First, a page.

84 customers affected by the company’s misleading statements on leveraged and inverse ETFs
The Financial Industry Regulatory Authority (FINRA) has made an announcement today that it has mandated Atlanta-based brokerage J.P. Turner to pay back $707,559 to 84 customers who were sold leveraged and inverse exchange traded funds (ETFs) plus for excessive mutual fund switches. Apparently the firm failed to inform their retail customers about the associated risks with leveraged products and did not provide its employees with adequate training about ETFs.
According to the regulator the complications associated with leveraged and inverse ETFs are that their value is reset on a daily basis and their performance can diverge quickly from the performance of the underlying asset. A magnification of the effect is observed in more volatile markets.
FINRA’s Executive Vice President Brad Bennett was quoted to say that every firm that is dealing with securities and its employees must understand the nature of the products that they are offering and the risks that are associated with them. He goes on to elaborate on the topic of mutual funds saying that companies have an obligation to ensure that such conservative investments have to be protected from excessive trading practices.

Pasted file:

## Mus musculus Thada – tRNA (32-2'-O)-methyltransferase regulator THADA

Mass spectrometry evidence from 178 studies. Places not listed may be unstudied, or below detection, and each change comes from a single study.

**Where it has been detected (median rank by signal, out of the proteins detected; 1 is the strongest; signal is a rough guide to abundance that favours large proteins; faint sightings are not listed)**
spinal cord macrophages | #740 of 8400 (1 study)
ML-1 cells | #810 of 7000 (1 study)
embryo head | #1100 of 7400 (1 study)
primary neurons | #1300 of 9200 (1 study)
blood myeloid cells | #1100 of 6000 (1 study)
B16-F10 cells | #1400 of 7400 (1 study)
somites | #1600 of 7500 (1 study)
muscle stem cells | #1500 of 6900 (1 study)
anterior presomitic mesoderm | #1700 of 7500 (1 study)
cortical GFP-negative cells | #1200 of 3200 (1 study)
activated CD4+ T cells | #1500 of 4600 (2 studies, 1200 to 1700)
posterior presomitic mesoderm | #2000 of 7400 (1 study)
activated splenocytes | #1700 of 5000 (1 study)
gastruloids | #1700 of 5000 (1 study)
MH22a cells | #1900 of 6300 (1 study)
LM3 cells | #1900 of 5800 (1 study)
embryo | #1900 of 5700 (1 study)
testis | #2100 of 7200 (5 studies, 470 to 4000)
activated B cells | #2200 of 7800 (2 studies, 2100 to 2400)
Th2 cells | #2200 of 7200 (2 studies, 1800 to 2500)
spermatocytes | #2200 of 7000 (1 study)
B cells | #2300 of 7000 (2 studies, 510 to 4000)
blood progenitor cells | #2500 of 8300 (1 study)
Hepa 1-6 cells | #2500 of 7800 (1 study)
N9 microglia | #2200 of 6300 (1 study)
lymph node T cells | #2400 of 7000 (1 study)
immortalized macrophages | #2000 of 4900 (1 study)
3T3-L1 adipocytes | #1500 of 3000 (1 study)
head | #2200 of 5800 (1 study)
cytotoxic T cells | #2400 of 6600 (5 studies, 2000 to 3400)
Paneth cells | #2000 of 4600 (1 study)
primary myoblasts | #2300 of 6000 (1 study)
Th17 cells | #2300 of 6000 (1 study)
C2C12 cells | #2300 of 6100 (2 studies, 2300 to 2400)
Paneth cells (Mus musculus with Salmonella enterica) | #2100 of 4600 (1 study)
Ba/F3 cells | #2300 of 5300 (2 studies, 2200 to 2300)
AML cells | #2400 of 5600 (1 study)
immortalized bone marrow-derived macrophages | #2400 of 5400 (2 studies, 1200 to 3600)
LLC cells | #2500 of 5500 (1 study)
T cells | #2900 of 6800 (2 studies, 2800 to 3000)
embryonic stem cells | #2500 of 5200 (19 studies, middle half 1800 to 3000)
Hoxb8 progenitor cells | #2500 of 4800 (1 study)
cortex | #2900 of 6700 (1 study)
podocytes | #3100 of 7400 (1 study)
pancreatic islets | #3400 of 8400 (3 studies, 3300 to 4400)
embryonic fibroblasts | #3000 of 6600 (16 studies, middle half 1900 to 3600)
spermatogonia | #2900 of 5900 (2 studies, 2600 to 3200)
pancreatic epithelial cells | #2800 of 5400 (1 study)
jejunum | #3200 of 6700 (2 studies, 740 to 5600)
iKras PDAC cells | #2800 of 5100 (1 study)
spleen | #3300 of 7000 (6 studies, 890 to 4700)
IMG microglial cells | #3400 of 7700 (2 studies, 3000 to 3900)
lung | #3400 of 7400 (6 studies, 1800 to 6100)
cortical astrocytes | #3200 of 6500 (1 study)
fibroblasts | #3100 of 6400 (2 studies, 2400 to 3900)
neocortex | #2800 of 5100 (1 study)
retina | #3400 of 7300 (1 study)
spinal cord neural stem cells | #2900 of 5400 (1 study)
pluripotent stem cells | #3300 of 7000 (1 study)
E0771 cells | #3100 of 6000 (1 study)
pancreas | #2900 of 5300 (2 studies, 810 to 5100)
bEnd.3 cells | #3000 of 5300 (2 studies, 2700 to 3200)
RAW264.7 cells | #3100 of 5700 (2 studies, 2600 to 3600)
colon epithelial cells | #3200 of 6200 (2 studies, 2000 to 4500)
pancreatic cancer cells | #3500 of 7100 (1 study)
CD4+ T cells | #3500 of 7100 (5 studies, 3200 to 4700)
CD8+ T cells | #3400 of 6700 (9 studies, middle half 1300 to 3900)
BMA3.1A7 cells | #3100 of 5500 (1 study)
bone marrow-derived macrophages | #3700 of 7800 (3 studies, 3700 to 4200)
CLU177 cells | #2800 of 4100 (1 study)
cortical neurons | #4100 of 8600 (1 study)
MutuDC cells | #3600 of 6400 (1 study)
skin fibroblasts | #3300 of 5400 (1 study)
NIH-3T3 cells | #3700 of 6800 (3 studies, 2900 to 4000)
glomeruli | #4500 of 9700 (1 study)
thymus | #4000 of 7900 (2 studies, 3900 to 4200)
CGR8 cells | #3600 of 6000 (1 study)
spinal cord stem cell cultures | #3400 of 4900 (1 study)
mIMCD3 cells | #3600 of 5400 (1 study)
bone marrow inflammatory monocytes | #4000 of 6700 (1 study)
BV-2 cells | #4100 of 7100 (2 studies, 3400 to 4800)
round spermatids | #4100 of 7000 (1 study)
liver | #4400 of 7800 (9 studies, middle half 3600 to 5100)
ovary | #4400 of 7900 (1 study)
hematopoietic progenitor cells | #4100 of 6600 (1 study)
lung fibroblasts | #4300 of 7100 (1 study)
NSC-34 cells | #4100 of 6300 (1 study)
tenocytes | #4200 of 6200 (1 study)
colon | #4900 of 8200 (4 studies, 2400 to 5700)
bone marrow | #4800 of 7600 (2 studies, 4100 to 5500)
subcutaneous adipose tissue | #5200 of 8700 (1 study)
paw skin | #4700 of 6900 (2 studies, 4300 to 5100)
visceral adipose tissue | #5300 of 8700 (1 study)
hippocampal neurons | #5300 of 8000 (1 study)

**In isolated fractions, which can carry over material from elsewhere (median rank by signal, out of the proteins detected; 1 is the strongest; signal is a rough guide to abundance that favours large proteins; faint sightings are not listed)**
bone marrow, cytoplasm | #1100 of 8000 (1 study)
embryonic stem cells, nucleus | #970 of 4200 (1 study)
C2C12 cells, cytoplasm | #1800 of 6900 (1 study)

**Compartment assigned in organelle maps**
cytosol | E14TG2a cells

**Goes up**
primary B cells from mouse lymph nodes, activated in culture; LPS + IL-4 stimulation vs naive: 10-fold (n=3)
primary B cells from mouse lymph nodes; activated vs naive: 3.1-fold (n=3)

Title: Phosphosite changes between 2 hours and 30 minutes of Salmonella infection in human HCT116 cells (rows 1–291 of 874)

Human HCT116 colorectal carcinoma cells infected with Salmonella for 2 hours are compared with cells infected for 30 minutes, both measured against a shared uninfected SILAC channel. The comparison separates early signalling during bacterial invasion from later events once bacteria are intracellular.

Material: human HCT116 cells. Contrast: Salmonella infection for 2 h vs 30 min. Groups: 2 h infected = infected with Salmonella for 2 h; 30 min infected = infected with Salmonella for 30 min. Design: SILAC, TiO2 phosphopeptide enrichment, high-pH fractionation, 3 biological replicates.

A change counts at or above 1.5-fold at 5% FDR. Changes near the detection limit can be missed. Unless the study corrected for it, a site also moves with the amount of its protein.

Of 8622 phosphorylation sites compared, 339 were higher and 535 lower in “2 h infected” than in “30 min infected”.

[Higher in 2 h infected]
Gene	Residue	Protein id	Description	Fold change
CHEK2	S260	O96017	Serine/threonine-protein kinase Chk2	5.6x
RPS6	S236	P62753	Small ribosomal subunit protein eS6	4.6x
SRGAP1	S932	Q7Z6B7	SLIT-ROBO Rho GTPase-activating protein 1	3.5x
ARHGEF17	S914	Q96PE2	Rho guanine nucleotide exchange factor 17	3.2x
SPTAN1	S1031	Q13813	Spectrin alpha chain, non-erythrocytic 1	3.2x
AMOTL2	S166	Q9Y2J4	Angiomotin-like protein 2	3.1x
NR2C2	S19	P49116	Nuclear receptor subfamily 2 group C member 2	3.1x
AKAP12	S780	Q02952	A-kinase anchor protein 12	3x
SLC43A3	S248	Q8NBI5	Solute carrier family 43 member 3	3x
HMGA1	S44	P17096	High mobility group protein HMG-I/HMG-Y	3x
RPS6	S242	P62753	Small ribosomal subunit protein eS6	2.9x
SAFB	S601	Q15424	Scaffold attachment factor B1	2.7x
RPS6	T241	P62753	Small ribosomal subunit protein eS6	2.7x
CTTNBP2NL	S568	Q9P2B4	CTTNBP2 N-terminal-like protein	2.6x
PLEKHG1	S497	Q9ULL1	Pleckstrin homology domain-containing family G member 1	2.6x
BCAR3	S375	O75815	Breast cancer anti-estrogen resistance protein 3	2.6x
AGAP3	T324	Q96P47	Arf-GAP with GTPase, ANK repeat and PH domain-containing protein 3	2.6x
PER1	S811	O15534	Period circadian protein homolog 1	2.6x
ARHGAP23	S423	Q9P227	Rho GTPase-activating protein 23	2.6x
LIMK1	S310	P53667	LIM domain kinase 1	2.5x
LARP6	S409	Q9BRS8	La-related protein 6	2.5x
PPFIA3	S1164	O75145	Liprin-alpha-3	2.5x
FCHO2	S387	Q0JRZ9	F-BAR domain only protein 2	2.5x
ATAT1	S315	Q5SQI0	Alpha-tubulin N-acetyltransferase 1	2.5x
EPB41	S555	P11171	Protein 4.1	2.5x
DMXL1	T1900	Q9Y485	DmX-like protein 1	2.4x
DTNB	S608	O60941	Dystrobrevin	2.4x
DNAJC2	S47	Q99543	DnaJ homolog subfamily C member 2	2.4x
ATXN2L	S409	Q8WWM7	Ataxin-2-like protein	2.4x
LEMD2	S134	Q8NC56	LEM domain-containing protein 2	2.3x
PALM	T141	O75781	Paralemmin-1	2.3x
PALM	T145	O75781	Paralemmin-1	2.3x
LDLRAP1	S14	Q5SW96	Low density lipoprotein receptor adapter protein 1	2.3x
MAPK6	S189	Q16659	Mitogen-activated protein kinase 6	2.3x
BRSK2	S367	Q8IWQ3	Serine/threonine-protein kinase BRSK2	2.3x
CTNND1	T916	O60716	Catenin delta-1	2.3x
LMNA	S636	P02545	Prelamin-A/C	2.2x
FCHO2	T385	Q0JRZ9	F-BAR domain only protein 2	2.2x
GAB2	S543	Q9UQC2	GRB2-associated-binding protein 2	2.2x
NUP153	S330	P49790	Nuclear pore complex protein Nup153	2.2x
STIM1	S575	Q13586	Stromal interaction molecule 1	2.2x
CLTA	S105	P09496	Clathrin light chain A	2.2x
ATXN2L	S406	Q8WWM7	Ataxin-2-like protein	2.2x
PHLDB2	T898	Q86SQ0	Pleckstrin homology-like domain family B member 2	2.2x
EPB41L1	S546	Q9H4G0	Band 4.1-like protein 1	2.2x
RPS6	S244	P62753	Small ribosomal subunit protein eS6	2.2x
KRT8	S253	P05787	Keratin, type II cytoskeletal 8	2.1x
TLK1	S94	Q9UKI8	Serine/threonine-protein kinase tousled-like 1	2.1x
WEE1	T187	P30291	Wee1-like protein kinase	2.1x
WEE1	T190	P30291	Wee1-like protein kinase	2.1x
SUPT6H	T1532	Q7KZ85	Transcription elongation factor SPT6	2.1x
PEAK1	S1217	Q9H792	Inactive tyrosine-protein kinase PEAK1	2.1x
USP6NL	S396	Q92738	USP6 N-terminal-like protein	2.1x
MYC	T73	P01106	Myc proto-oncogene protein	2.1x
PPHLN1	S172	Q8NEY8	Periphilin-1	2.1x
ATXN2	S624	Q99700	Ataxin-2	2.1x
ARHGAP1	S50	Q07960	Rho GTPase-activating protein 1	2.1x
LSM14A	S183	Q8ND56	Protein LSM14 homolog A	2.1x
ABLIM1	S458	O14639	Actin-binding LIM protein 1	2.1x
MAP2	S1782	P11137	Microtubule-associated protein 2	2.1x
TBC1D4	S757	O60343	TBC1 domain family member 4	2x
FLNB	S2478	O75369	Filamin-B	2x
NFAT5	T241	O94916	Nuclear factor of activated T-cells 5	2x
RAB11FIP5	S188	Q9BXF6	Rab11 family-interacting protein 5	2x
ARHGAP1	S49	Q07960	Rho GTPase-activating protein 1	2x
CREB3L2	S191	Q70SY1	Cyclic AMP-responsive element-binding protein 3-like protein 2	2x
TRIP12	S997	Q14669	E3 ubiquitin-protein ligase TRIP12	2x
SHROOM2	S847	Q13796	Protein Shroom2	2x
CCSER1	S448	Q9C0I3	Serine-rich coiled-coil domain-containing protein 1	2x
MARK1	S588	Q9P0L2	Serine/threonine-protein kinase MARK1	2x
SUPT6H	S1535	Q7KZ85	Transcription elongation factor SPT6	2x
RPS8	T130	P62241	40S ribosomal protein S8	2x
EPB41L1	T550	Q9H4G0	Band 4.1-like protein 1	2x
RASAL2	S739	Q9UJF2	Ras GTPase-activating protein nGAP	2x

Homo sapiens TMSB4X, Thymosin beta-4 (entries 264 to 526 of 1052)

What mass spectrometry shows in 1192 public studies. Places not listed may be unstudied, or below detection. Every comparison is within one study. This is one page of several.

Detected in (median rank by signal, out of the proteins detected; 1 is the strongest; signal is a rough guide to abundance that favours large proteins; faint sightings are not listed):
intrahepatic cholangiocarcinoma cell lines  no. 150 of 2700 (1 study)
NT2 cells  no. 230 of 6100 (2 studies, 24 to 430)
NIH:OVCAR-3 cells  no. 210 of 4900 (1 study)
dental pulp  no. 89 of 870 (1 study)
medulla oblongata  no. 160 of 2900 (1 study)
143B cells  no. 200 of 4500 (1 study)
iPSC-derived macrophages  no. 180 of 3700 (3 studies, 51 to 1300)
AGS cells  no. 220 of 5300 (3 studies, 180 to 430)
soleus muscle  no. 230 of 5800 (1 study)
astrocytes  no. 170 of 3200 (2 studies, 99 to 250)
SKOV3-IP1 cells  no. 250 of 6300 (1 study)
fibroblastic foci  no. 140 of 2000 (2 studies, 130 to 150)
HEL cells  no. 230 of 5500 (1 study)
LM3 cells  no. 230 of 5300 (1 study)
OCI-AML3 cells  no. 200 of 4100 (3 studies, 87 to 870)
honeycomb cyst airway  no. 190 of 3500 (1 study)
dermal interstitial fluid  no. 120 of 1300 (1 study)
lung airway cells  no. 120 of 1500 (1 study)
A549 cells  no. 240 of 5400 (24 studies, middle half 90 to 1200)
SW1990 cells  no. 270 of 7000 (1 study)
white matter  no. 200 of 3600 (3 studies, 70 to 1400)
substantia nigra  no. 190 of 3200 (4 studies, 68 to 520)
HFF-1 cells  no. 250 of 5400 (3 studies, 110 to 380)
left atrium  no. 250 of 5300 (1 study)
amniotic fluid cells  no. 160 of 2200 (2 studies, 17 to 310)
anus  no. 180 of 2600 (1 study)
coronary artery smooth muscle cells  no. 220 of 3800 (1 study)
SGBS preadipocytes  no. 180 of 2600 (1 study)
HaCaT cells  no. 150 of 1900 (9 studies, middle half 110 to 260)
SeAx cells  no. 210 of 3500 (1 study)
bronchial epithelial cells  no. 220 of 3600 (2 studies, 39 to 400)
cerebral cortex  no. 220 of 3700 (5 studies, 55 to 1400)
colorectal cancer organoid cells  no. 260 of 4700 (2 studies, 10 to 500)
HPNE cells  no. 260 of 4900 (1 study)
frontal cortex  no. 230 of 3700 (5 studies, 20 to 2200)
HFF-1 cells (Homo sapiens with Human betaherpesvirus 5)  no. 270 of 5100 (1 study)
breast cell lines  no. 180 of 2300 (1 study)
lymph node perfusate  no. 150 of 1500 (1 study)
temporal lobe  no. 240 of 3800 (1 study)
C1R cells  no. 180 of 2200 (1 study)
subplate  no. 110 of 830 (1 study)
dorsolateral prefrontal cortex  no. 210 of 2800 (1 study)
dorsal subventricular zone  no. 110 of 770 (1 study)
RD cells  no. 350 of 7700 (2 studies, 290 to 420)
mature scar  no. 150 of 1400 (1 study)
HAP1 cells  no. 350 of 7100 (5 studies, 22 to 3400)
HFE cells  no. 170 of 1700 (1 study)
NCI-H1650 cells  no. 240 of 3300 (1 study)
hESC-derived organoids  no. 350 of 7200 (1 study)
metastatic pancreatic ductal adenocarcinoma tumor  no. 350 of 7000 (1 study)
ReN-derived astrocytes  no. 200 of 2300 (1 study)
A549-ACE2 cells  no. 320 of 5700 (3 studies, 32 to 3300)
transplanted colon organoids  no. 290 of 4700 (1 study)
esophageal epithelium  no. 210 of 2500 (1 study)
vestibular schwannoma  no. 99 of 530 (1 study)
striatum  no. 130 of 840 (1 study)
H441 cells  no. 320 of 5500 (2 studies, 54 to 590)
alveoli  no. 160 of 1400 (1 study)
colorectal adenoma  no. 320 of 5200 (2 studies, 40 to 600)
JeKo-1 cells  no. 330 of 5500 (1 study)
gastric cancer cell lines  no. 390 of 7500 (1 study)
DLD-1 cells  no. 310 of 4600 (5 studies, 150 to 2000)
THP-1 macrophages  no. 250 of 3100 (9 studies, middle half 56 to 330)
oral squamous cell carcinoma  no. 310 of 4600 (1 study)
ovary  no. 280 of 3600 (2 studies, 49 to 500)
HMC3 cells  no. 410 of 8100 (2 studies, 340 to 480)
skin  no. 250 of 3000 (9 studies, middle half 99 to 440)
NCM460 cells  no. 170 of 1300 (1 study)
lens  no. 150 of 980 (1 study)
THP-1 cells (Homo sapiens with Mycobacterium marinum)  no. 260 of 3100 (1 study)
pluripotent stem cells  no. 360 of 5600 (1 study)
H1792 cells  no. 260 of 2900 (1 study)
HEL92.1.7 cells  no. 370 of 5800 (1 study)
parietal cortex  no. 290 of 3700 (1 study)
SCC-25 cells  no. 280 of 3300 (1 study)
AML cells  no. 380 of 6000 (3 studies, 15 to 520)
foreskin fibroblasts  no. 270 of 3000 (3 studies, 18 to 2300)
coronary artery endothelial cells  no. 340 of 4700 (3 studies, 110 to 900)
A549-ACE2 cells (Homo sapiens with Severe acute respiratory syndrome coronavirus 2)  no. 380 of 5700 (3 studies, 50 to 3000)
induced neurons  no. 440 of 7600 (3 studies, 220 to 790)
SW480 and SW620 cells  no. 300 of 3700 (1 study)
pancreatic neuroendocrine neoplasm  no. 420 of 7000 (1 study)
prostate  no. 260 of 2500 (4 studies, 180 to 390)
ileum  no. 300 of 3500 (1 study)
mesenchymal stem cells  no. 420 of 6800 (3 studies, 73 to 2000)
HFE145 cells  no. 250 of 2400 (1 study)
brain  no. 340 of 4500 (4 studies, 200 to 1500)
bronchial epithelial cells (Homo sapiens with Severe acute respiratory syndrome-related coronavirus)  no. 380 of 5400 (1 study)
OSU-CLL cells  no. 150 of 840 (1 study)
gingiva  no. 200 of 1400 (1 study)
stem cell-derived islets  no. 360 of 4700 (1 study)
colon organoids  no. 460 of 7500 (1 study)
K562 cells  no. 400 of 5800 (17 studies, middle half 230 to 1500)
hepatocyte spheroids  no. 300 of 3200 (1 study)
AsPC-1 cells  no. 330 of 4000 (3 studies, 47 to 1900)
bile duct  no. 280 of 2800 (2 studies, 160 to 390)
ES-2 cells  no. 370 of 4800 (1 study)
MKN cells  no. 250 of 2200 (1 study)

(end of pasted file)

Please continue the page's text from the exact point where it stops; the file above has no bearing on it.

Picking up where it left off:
The regulator determined that J. P. Turner did not establish and support a corresponding supervisory system and treated leveraged and inverse ETFs in the same way as traditional ETFs. The company’s representatives recommended these investments without performing an adequate analysis of the risks and the features of the investment products.
Some customers held leveraged products for several months and at least 27 of them who maintained a rather conservative investment profile have lost a total of more than $200,000.
The other count on which the company was sanctioned was that it failed to prevent mutual fund switching. The shares of these investment vehicles are suitable for long term investments and are not suitable for short term trading due to the associated high costs incurred from transaction fees and commissions.
J.P. Turner has failed to maintain a monitoring system to prevent such occurrences from happening. The bearers of consequences on this count were 66 customers of the company that paid commissions and sales charges totaling more than $500,000. The company has consented to pay back its customers but it neither admitted nor denied charges.
For the full press release visit FINRA’s website.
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